Home > Uncategorized > A Preposterous Call for State Assessments Based on Flawed Logic Will Yield Worthless Data

A Preposterous Call for State Assessments Based on Flawed Logic Will Yield Worthless Data

December 6, 2020

Forbes contributor Jim Cowen calls for the Biden administration to insist that states administer high stakes tests to all children based on the thinking that the test results will inform policy decisions going forward. This paragraph explains his thinking:

Fortunately, we know that chief state school officers are working with assessment providers to weigh options and chart a path forward for implementation in the spring. Statewide assessments are not subject to the same strict scientific method as NAEP and can still provide valuable information about student learning, meaning states and assessment providers can get more creative about capturing student learning this school year. In addition, state assessment vendors are already working on ways to provide flexibility around the length of the test, timeliness of the results and the ability to proctor remotely to ensure safety.

There are at least three problems with his logic.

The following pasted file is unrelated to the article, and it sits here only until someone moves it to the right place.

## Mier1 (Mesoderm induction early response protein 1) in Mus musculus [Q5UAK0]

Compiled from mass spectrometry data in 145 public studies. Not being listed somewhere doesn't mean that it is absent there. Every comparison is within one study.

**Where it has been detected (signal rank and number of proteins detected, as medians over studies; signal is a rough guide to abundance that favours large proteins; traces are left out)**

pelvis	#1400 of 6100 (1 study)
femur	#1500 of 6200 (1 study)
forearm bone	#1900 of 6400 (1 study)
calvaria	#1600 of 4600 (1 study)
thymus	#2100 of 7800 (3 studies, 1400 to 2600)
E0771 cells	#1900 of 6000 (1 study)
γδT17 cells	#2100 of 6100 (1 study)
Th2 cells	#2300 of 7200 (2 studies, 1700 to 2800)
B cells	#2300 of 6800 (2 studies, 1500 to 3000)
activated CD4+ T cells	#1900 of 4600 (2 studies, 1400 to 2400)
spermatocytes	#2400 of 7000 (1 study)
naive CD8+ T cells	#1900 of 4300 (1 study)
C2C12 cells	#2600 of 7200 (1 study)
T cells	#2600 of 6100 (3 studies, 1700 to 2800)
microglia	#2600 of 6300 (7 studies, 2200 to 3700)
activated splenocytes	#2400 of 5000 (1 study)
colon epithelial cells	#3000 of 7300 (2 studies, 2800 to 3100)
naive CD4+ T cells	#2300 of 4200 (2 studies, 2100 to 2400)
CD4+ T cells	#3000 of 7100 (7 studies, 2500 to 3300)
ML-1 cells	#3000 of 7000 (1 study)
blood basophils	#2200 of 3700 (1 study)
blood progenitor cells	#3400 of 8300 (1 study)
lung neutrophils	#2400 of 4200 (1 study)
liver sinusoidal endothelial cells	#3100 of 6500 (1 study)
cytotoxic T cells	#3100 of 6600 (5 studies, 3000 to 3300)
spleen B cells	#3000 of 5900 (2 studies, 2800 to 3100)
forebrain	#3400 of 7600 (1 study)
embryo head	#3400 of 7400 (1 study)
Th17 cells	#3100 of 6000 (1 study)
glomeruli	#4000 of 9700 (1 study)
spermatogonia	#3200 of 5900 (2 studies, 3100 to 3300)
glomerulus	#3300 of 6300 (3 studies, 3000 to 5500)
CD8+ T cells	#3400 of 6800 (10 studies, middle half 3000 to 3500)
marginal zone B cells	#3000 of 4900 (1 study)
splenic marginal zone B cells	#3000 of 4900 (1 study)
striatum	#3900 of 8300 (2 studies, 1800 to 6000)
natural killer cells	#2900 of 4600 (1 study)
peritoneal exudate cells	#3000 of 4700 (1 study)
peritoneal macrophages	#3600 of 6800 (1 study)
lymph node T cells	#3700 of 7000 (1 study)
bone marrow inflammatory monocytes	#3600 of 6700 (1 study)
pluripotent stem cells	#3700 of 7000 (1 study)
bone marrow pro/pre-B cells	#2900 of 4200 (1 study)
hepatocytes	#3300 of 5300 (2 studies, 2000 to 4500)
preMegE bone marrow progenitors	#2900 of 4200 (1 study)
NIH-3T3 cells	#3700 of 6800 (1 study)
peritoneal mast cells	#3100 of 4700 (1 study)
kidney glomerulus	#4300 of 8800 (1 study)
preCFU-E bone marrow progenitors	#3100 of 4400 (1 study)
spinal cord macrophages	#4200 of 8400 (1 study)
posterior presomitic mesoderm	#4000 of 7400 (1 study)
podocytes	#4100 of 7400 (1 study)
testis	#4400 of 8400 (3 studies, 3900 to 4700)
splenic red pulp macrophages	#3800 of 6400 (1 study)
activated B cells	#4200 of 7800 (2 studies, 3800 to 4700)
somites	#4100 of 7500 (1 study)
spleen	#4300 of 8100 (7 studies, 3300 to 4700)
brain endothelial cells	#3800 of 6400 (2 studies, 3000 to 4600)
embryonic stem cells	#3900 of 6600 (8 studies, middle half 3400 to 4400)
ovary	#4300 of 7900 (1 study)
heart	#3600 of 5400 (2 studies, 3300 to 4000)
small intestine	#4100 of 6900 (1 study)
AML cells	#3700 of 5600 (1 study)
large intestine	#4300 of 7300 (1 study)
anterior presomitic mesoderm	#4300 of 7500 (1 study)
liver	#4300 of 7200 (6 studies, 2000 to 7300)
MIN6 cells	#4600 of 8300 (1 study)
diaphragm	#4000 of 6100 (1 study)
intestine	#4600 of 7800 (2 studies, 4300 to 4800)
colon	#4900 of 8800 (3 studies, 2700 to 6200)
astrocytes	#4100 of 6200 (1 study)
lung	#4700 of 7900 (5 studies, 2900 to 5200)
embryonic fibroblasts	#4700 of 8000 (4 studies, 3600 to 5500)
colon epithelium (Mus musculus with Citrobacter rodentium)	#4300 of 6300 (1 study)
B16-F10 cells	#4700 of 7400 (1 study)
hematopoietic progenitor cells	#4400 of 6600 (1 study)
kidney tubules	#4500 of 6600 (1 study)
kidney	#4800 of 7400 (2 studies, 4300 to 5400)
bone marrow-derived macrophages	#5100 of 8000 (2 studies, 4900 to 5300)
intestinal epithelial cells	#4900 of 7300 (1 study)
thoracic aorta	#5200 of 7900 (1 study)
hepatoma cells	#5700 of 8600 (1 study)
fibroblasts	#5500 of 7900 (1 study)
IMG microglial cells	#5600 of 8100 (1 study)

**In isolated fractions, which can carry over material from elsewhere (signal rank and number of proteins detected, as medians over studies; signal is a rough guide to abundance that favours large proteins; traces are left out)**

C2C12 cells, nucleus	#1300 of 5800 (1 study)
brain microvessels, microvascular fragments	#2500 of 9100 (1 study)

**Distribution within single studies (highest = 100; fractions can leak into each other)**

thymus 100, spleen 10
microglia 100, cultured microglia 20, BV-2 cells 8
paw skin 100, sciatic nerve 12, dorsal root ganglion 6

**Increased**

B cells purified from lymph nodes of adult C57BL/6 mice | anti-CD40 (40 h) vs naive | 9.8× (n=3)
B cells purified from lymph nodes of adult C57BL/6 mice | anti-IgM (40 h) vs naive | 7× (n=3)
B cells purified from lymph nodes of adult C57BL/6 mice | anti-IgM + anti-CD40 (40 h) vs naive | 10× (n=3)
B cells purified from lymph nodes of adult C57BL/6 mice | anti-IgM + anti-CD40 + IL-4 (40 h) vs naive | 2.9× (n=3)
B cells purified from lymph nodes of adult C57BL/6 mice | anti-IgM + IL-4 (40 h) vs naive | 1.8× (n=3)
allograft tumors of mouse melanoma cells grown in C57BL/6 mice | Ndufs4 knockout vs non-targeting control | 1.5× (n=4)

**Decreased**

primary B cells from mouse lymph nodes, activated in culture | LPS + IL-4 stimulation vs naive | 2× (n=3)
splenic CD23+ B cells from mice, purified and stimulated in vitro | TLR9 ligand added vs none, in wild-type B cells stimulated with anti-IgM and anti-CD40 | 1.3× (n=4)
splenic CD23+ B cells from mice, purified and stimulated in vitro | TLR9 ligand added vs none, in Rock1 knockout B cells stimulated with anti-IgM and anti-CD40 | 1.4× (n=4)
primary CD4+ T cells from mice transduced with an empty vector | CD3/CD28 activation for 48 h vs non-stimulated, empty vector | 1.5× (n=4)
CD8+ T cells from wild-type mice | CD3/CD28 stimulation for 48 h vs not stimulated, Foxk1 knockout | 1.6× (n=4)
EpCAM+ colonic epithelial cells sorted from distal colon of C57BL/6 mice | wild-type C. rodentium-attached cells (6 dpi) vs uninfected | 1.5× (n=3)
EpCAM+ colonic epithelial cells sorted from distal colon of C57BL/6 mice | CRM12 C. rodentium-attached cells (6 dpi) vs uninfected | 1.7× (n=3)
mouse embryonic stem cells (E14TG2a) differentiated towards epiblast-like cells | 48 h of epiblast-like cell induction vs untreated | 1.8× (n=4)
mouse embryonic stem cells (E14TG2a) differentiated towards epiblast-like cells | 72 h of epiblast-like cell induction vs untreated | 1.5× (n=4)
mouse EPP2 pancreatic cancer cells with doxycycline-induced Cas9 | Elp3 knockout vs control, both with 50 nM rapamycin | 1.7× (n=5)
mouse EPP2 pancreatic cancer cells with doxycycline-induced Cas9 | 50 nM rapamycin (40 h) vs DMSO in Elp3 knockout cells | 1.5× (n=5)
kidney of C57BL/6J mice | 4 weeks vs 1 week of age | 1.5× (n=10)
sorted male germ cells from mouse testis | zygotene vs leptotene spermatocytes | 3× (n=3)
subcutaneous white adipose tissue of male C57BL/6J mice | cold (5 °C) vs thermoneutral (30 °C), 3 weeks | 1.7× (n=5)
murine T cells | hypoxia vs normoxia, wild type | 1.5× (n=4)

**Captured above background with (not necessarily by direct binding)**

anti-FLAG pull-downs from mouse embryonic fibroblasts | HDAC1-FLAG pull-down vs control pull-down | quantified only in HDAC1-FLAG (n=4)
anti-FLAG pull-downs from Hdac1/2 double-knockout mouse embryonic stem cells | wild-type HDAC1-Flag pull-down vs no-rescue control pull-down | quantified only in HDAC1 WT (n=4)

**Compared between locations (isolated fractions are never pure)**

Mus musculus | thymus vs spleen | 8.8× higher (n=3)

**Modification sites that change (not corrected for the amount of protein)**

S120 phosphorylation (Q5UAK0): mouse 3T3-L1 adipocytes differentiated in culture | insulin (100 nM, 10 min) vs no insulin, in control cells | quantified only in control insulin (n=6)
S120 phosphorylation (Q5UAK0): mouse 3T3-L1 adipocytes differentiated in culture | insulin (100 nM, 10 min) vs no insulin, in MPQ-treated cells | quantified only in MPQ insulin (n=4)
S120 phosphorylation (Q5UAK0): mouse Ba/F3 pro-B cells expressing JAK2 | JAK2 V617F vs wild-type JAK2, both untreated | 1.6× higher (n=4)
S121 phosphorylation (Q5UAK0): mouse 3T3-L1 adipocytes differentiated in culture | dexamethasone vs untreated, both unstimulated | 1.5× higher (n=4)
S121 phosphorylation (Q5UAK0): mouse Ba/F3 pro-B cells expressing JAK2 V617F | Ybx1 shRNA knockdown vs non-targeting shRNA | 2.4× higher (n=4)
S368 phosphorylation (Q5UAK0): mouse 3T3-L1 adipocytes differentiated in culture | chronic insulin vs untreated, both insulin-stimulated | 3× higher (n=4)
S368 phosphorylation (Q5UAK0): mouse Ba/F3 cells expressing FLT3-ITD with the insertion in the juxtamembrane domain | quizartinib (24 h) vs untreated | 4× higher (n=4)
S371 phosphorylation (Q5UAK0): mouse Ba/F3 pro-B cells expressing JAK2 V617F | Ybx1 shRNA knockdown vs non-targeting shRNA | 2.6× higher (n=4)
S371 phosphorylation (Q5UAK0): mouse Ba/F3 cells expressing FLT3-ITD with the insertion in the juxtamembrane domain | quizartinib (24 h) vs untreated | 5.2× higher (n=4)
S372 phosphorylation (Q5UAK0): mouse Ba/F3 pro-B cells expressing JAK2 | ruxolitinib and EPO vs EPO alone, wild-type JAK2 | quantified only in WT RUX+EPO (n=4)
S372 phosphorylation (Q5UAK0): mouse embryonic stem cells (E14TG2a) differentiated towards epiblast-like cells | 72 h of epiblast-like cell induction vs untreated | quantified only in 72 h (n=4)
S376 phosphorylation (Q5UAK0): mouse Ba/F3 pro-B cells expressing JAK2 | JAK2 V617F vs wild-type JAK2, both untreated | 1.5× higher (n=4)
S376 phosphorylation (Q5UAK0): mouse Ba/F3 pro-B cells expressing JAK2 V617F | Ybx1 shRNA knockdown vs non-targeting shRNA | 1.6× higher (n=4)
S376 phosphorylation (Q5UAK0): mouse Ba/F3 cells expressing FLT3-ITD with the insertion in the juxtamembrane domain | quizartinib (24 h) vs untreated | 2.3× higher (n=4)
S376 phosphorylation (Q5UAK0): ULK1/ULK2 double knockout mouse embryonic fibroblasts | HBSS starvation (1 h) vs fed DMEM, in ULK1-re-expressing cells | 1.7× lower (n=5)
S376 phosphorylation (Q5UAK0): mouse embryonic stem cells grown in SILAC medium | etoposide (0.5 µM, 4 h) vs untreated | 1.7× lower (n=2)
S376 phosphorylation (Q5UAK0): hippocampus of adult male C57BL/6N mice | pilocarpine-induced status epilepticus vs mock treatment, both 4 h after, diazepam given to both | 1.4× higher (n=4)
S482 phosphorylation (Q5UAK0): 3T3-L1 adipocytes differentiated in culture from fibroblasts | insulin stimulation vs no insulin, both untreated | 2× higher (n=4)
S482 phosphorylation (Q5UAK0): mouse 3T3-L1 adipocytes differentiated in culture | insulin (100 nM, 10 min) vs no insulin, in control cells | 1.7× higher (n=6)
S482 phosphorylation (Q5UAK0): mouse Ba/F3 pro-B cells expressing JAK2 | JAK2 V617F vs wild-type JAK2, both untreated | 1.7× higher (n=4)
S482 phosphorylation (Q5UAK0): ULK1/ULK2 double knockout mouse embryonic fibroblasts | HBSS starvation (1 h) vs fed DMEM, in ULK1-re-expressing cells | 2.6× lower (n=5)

First, we don’t need to give tests to children who don’t have internet access to know that they learned less than children who DID have access.

Second, how can the results of an assessment that has a “flexible” design be compared to a test that is rigorously designed in a fashion that offers some kind of validity in year-to-year growth?

Thirdly, given the wildly divergent formats of schooling that resulted from the pandemic and the decision of states to make the formats a LOCAL decision how can any meaningful data from a statewide assessment be useful?

I suspect that Mr. Cowen might be afraid that if tests go by the wayside THIS year that they might be abandoned altogether and his notion that assessments have value might be abandoned as well. Count me in as one who hopes that the pandemic signals the end of the test-and-punish era.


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